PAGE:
New Mexico near top of list in acres of public land conserved


Switchbacks lead visitors to the natural entrance of Carlsbad Caverns.

ByMay 13, 2022

About 1.3 million acres of public land in New Mexico were conserved from development in the last decade, ranking the state third in the American West.

A study from the Center for Western Priorities found New Mexico behind only Utah with 2.2 million acres conserved between 2011 and 2021 and California which had the most land set aside at 2.9 million acres.

New Mexico topped land conservation in Nevada with 801,600 acres, per the report, along with Montana at 480,700 acres and Washington with 363 acres conserved during the last 10 years.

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States lower in the 11-state ranking were Idaho, Oregon, Colorado and Arizona, with Wyoming in last place after conserving no land during the timeframe of the study.

New Mexico ranked at the bottom when it came to the portion of its federal public lands conserved with 18 percent of its 24.7 million acres protected.

California again to the top spot with 46 percent of its 45.5 million acres of public land conserved, per the study.

The report highlighted the 2019 designation of White Sands National Park, formerly a national monument, adding about 2,000 acres to the largest national park unit in New Mexico.

The Center was critical of states where outdoor recreation, national parks and other conservation uses are touted, but often not supported by government policy.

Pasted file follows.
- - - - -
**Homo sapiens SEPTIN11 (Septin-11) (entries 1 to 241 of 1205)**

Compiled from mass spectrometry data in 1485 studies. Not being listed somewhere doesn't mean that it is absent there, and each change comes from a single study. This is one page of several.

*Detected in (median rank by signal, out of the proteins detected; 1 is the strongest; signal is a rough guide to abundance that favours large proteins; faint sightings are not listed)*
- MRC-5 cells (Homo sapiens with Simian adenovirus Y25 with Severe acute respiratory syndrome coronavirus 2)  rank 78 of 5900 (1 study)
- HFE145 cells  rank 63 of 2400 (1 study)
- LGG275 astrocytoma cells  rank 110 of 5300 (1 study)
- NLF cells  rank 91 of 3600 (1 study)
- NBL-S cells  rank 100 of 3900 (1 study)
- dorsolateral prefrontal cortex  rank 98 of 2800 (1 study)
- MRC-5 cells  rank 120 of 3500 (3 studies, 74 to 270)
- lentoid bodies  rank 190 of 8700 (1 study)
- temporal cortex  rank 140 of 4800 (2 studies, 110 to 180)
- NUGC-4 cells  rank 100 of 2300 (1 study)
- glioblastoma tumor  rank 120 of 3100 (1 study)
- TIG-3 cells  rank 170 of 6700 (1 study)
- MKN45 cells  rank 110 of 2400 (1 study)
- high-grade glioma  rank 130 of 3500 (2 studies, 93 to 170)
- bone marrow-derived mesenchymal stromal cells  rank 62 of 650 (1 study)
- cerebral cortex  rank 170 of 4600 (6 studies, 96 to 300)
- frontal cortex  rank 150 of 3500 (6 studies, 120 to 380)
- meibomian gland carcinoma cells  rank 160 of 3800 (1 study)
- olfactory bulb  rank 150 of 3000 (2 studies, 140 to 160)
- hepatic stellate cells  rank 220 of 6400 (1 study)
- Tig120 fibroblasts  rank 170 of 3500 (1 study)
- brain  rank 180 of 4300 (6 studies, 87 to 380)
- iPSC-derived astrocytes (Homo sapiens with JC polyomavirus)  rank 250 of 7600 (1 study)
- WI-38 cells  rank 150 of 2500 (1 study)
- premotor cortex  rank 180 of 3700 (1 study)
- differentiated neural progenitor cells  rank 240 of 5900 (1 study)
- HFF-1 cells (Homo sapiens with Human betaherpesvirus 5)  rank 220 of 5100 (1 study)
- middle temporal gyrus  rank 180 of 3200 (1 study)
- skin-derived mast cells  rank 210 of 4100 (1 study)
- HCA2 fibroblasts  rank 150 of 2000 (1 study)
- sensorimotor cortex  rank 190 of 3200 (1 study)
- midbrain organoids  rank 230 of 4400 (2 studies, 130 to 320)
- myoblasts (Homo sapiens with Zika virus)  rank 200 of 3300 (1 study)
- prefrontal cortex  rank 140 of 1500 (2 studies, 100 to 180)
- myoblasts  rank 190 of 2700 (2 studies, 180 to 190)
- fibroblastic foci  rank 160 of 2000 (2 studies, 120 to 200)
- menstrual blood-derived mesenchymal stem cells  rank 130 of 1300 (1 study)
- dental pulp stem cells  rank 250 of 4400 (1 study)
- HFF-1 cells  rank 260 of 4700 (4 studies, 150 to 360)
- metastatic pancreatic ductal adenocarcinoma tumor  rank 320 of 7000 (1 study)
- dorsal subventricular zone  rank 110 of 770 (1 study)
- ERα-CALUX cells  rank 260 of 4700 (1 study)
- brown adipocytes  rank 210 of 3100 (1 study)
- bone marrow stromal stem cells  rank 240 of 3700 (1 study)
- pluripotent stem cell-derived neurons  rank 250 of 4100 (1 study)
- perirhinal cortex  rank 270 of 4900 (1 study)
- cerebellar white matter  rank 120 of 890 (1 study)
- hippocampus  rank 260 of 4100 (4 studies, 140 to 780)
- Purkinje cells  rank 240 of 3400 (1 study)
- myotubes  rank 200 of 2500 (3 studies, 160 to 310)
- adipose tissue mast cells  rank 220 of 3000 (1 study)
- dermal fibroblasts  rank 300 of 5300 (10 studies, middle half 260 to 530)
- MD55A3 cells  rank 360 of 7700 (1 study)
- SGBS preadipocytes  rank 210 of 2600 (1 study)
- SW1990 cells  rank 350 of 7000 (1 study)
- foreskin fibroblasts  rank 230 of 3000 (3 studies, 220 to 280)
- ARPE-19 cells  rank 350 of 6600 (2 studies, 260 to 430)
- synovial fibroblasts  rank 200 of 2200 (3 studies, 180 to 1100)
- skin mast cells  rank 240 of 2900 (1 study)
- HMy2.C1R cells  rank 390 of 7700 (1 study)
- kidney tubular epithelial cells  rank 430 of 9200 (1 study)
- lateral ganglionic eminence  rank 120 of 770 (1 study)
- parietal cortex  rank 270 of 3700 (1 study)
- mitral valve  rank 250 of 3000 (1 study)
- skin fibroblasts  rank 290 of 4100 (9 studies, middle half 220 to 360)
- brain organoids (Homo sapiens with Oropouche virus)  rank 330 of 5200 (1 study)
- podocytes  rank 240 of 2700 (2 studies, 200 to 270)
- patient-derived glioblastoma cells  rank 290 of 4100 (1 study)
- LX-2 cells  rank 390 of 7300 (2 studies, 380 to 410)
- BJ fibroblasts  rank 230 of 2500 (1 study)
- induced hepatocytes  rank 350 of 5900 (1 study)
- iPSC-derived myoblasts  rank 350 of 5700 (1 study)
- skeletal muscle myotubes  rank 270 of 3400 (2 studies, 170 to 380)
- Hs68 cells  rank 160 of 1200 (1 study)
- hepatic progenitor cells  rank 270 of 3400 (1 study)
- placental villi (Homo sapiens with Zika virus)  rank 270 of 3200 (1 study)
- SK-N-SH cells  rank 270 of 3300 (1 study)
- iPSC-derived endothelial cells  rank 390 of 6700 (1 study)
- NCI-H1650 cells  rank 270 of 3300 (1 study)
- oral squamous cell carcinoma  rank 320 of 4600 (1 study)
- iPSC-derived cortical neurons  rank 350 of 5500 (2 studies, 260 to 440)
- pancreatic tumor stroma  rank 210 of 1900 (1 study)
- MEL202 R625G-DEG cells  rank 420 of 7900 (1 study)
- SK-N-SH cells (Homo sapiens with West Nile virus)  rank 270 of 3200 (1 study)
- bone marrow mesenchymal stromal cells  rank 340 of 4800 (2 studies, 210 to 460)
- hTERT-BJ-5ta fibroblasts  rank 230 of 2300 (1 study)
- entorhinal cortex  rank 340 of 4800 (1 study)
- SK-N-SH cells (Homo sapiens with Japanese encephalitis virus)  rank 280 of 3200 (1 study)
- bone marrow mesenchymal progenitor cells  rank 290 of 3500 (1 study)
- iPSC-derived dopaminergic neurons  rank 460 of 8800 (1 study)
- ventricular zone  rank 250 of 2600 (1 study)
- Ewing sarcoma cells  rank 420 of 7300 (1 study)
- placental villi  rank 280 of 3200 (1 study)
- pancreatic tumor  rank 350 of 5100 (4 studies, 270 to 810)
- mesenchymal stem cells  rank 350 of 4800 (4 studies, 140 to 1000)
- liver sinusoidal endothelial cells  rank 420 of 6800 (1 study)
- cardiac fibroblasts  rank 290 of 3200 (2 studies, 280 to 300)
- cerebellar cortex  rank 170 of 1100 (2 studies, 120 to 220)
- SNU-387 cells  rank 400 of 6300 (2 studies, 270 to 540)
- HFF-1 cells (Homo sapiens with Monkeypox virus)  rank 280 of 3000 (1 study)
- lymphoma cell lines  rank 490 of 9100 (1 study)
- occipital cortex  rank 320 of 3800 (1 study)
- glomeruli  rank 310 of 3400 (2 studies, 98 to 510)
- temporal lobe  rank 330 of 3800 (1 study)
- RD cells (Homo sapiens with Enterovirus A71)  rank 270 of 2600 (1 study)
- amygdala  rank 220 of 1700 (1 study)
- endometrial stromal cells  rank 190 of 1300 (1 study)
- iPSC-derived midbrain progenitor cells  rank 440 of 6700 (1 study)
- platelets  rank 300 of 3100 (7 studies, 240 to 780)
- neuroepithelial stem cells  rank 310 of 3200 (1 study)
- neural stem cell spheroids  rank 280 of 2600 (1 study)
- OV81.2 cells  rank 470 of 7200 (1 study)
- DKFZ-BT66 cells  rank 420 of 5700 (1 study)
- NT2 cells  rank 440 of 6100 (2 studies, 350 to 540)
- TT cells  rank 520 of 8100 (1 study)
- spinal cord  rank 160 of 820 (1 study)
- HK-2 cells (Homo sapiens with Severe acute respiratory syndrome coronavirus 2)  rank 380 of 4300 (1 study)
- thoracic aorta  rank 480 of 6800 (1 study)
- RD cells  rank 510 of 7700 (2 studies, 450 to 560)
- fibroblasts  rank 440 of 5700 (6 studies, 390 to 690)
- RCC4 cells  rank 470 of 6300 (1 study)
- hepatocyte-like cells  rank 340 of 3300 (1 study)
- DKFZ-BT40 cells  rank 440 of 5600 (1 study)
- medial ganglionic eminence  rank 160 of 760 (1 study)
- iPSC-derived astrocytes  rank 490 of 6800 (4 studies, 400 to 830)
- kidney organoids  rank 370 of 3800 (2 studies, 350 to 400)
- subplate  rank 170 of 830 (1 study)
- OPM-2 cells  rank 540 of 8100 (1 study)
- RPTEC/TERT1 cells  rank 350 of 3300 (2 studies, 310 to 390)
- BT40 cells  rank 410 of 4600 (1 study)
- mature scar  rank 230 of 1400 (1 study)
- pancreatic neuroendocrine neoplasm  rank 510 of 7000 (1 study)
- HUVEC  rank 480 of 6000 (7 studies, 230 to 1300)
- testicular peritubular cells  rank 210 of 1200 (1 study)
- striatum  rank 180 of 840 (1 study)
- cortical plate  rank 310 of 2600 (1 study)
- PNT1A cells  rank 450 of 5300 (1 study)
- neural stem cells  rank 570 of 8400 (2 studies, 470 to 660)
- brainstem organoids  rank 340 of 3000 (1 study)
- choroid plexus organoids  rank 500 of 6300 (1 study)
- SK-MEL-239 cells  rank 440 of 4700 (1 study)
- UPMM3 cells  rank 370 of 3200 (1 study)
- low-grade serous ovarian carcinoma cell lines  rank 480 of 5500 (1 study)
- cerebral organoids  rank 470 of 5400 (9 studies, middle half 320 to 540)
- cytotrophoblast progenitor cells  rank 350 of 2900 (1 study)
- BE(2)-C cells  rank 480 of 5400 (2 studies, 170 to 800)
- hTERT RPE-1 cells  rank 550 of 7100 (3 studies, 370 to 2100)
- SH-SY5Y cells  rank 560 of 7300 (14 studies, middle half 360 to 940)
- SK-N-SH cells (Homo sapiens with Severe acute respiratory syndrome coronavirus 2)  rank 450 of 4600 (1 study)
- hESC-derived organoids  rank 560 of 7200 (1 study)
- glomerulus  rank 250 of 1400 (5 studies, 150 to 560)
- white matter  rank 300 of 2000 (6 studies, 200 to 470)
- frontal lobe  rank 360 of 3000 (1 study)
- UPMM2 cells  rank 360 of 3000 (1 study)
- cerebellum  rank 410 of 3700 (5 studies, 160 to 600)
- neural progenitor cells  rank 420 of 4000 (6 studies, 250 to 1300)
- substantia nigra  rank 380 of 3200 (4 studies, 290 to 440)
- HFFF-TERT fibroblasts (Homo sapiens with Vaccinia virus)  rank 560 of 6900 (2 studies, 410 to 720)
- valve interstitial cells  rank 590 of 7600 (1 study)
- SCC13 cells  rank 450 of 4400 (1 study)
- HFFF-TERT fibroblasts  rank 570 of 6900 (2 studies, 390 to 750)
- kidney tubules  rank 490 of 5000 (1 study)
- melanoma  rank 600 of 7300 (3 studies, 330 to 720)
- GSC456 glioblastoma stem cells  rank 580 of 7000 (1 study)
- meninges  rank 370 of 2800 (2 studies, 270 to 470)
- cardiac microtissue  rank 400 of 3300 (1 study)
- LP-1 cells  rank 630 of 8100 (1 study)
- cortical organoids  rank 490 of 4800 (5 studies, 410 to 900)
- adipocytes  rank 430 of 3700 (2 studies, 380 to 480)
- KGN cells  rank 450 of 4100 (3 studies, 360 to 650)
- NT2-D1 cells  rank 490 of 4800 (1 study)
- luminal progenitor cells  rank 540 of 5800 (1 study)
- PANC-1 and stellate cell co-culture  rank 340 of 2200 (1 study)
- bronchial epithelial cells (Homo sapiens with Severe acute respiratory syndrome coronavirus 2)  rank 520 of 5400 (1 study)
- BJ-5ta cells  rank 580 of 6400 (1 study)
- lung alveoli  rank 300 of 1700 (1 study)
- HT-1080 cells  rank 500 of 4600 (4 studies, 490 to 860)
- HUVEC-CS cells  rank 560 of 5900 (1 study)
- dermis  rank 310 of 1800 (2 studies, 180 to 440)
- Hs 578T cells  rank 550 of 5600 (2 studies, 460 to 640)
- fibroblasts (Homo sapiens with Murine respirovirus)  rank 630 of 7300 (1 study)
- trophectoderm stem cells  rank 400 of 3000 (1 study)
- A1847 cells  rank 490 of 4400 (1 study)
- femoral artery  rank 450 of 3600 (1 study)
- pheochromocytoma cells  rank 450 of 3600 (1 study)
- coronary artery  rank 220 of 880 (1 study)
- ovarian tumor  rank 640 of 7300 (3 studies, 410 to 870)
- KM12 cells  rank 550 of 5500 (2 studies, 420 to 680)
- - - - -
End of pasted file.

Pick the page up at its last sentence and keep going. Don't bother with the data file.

Between 2000 and 2010, Congress enacted policy to protect about 9.5 million acres, declining by about 65 percent to about 3.3 million acres from 2011 to 2021.

The study showed conservation of public land in the 11 states declined from the prior decade from 12.8 million acres conserved between 2000 and 2010 to a total of 8.6 million acres from 2011 to 2021.

“It’s a shame that conservation has slowed over the past decade in states where the vast majority of voters support protecting public lands,” said Executive Director Jennifer Rokala.

“Members of Congress should work with President (Joe) Biden in order to deliver for their constituents by protecting unique and valuable public lands, before it’s too late.”

The study came amid Biden’s 30×30 initiative that would see 30 percent of U.S. public land conserved by 2030, and Rokala said such work will ensure the nation’s natural resources survive for future generations.

“Conserving public lands is always popular with voters,” she said. “They don’t care whether it gets done by Congress or the president—they just want to see the lands they love protected for their kids and grandkids.”